A German conservation group says it will mount a legal challenge over what it believes are inadequate measures by the New Zealand Government to protect the Maui's dolphin species.
Under new rules announced by Conservation Minister Nick Smith in November a set-net fishing ban will be extended to cover 350 square kilometres of the Taranaki coast, at a distance of between two and seven nautical miles offshore.
But conservationists argue the measure fails to protect the Maui's dolphin, of which only 55 over the age of one are thought to exist.
NABU International said it planned to challenge the decision in the New Zealand High Court and is calling for an international boycott of seafood from New Zealand, the BBC reports.
Its head of conservation Dr Barbara Maas says New Zealand's failure to protect the world's smallest and rarest dolphin is a bitter blow to marine conservation.
She told Morning Report the Government's 350 square kilometre ban is not enough.
"It's like chucking a glass of water at a burning house really, every relevant scientific body in the world have approached the New Zealand government repeatedly saying you need to take the gill nets and the trawl nets out of the Maui's habitat - not range, habitat."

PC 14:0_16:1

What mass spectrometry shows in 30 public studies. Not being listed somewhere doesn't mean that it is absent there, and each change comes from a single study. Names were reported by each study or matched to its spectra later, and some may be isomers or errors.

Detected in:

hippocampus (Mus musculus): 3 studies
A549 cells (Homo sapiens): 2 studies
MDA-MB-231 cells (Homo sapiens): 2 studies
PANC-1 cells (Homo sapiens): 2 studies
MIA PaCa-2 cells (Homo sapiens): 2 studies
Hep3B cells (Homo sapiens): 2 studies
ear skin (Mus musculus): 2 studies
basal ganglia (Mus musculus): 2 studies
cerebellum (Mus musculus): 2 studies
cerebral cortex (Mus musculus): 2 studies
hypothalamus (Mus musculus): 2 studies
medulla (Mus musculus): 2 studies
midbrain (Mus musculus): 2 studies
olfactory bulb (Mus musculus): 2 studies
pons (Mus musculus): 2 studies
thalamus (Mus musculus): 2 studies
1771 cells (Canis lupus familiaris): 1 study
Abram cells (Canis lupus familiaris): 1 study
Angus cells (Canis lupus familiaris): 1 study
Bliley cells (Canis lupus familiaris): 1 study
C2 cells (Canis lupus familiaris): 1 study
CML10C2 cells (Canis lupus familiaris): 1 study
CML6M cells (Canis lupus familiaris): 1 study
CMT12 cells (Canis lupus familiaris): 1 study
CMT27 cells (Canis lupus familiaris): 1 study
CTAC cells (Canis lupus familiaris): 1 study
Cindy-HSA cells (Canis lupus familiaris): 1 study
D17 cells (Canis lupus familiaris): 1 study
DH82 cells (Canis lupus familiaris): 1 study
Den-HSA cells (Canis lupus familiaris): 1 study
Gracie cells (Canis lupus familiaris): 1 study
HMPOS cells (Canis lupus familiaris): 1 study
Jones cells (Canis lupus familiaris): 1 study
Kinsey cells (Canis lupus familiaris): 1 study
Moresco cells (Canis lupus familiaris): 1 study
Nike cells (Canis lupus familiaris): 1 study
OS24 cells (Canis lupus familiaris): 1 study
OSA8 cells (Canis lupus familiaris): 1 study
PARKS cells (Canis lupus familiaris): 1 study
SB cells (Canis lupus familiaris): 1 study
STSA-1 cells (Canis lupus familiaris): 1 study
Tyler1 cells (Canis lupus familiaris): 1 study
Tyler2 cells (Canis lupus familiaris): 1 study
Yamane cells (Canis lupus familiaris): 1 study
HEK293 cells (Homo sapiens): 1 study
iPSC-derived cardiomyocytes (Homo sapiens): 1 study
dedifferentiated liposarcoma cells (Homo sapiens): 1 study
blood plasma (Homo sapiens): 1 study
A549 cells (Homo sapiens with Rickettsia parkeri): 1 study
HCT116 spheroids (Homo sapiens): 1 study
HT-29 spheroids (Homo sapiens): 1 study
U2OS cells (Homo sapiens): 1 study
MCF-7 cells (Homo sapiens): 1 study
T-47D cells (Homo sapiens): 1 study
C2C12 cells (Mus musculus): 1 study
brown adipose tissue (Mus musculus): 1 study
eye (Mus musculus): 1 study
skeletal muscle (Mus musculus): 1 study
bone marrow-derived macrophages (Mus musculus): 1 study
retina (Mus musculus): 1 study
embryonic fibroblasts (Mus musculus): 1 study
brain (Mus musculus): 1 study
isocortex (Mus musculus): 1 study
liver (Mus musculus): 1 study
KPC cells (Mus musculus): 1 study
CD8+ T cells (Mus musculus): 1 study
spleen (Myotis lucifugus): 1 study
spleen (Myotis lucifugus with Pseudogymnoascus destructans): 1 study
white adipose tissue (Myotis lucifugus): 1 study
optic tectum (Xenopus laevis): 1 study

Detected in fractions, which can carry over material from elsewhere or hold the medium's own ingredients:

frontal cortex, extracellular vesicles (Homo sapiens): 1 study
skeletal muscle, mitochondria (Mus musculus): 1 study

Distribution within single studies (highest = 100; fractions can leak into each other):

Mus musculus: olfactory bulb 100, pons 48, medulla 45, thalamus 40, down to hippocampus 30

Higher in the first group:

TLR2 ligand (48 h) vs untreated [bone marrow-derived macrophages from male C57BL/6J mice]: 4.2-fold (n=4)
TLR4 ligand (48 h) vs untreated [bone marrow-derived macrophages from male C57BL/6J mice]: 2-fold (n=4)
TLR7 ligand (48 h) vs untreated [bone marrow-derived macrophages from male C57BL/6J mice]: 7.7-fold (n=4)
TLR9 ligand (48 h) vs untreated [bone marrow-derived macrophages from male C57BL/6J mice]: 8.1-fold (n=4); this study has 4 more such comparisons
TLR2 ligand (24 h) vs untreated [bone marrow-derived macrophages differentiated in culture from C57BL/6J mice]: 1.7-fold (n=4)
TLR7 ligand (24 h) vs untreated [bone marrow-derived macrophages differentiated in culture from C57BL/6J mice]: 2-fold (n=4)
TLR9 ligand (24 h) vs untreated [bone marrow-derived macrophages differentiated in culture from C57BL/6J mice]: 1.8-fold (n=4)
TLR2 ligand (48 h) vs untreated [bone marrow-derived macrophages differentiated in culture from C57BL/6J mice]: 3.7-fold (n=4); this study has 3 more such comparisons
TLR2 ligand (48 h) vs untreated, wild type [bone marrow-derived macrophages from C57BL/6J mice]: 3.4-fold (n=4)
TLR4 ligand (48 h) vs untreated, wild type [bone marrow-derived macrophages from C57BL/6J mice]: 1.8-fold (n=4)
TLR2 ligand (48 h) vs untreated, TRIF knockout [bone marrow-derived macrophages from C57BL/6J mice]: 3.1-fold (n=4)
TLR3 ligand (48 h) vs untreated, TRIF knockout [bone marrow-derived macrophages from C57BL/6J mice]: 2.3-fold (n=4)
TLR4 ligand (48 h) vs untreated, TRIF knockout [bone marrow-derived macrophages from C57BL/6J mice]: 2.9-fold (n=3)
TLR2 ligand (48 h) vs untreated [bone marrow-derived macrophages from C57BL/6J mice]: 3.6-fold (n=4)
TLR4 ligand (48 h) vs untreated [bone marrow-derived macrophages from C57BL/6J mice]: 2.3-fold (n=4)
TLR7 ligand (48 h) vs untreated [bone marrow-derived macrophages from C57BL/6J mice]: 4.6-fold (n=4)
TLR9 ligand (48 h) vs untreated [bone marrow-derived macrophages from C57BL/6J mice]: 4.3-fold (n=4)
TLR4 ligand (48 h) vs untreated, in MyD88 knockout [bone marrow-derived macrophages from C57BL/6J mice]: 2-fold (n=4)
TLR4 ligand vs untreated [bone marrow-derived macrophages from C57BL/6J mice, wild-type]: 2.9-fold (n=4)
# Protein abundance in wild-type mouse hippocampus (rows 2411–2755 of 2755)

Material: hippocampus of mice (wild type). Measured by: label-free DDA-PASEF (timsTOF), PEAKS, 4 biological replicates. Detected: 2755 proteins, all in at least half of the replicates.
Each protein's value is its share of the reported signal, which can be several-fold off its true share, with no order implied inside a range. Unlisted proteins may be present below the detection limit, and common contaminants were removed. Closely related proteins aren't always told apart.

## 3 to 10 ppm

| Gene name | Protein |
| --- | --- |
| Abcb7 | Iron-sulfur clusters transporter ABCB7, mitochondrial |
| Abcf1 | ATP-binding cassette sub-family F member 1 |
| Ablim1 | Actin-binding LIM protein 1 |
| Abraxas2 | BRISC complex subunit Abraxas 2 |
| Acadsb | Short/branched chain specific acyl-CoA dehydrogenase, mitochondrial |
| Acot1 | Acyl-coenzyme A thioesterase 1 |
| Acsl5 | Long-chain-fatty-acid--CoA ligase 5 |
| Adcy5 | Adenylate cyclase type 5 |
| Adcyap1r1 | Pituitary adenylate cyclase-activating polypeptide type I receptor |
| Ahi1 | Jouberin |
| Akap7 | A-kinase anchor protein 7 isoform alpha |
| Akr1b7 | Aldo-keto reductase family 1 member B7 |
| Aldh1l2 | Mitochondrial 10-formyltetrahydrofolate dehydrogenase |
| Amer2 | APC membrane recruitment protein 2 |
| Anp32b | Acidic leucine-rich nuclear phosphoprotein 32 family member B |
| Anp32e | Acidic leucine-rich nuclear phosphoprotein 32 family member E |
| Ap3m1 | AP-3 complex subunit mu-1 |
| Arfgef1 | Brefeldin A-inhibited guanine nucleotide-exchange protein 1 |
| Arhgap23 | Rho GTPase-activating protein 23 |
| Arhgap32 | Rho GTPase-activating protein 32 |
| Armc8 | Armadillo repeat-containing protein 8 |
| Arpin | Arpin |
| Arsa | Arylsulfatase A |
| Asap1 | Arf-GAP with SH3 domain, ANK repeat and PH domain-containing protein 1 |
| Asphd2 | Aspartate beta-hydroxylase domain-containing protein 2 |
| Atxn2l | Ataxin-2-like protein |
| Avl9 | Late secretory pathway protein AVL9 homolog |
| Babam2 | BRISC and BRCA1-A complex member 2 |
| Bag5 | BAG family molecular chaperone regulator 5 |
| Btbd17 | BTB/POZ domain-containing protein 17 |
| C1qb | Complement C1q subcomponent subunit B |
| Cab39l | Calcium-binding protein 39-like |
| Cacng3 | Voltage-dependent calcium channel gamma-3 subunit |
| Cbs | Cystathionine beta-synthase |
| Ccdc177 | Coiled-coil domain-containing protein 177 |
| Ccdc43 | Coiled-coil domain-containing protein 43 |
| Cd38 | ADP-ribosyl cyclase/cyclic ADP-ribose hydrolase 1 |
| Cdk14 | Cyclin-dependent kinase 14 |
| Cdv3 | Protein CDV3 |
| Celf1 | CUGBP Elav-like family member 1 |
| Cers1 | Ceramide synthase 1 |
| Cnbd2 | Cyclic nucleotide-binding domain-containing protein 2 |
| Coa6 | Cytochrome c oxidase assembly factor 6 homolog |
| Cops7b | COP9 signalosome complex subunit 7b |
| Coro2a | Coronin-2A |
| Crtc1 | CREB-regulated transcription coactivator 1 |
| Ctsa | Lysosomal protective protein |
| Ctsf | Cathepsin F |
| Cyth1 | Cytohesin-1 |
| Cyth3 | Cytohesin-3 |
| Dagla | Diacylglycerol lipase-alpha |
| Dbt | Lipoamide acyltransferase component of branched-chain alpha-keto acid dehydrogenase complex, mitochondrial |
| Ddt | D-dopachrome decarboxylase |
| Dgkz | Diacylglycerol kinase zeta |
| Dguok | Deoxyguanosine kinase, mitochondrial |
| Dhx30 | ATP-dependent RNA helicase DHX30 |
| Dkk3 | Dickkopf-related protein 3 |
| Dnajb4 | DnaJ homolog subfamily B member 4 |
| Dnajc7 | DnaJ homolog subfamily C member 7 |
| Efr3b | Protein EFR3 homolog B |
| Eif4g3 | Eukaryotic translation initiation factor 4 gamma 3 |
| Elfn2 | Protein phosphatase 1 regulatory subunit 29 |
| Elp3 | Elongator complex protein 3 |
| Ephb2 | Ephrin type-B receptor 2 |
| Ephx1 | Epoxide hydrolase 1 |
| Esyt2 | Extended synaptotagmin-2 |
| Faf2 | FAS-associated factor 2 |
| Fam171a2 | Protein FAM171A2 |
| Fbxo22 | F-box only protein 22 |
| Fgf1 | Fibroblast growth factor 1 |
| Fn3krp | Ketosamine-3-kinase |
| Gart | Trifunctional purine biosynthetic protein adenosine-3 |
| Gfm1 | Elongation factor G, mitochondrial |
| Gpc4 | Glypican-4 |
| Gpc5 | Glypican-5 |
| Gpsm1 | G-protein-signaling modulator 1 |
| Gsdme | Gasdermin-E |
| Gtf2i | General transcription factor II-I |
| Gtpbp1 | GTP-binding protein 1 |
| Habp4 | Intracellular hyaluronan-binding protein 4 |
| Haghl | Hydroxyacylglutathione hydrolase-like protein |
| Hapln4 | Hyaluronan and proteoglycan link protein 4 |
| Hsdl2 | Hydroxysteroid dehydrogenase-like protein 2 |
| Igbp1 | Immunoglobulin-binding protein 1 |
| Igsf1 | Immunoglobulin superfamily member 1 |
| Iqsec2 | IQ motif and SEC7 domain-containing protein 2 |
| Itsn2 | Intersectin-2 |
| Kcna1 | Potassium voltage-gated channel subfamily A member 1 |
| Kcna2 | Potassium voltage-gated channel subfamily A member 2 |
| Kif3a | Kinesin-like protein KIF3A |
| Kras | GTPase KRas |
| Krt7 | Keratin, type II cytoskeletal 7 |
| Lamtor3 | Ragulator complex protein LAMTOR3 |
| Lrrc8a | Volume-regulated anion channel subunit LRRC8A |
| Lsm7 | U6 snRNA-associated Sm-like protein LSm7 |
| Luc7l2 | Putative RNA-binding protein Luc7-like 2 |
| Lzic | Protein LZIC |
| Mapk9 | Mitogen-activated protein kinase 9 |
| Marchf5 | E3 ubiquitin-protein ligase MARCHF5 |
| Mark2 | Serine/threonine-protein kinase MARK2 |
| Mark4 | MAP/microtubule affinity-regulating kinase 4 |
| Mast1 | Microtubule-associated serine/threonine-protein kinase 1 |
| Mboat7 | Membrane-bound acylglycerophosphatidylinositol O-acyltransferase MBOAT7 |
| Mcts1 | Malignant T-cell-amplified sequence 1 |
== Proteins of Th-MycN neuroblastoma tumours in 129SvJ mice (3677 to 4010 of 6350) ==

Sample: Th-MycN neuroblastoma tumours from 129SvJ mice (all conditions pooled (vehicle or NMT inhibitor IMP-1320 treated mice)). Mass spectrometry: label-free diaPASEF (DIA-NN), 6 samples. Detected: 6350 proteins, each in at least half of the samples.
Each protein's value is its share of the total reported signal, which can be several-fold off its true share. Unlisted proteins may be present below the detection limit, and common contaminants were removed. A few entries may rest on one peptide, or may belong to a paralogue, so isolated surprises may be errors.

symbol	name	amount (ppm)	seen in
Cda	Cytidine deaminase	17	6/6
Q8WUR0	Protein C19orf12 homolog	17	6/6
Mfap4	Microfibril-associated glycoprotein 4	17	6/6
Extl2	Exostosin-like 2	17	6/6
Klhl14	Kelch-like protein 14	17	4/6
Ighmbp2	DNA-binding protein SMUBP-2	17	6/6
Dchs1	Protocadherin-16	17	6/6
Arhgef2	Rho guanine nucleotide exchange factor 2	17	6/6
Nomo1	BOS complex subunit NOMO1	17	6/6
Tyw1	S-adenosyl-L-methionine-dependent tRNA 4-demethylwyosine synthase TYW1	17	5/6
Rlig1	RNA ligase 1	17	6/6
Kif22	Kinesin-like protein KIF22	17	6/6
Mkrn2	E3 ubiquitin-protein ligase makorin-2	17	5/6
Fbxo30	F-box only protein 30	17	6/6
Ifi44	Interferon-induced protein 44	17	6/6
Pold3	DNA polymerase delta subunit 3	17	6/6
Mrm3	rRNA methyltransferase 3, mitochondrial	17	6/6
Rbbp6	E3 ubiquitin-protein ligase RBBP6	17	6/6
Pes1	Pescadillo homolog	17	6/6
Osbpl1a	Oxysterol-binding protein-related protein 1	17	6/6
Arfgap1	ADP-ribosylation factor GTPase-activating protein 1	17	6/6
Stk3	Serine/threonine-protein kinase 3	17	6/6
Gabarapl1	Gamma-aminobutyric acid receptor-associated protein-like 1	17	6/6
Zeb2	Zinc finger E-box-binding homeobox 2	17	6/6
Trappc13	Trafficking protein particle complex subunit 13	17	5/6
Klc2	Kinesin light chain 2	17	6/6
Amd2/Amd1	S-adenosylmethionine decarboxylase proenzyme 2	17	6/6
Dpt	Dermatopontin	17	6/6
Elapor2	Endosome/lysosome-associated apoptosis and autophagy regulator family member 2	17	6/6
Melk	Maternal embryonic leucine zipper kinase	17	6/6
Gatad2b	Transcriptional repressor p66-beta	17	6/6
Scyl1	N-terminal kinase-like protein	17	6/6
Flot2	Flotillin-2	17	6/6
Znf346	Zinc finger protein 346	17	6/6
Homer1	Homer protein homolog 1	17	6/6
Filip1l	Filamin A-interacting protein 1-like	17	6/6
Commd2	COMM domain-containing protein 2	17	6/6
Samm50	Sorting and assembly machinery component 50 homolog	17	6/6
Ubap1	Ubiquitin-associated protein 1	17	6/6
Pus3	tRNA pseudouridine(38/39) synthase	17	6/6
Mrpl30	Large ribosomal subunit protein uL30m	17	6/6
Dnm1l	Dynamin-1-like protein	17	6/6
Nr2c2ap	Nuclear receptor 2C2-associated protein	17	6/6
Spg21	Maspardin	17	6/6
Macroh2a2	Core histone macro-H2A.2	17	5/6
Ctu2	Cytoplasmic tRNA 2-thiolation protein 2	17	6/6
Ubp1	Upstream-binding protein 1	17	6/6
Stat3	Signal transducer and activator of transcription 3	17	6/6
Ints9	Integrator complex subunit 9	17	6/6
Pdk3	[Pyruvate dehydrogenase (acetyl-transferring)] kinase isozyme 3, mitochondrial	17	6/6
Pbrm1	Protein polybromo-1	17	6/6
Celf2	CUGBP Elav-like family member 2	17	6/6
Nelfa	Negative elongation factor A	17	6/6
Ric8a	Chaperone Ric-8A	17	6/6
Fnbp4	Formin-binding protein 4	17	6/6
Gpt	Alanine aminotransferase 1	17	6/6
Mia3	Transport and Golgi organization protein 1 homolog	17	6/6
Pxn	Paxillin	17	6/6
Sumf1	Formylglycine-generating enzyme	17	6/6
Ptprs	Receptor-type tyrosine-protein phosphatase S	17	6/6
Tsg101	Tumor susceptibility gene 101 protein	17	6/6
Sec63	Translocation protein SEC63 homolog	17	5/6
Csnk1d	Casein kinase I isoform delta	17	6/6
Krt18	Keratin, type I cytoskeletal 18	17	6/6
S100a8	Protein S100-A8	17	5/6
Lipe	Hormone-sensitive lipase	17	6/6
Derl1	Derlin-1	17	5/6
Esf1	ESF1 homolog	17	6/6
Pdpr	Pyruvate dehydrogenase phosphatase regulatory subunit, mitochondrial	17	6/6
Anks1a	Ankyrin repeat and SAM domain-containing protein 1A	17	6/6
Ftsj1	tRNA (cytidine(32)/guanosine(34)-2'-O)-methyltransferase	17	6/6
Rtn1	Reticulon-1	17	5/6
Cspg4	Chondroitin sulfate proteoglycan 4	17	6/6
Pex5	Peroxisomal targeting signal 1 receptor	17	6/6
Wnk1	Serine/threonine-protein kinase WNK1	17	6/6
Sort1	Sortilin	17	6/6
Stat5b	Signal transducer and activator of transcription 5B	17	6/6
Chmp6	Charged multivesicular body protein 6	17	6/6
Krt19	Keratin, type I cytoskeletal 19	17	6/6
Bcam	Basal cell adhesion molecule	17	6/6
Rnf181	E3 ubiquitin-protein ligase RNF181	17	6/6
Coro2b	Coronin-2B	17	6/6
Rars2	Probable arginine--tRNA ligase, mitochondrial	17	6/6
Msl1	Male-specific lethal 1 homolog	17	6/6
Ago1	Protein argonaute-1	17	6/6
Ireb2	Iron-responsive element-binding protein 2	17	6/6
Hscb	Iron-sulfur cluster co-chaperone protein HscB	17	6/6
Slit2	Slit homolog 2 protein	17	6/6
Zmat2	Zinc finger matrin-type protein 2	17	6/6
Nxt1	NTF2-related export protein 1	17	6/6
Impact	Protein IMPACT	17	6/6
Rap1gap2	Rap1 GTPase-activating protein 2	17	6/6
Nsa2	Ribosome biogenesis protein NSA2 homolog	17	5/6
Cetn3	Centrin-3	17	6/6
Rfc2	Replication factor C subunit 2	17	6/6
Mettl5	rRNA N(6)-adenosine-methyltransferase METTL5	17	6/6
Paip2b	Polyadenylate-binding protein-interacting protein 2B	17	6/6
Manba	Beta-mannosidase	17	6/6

Dr Maas says every area where the dolphin could conceivably be should be protected.
She says the Government has ignored the facts and the advice of the world's scientific community so it can accommodate the commercial interests of its fishing industry.
Dr Maas says it is still possible to avoid the extinction of the Maui's dolphins, because there is still adequate genetic variability in the population, but saving them is a race against time.
NABU has also raised concerns about deep sea mining and the impact on the dolphins of seismic surveying.
Conservation Minister Nick Smith has said the Government will deal specifically with that issue at some point.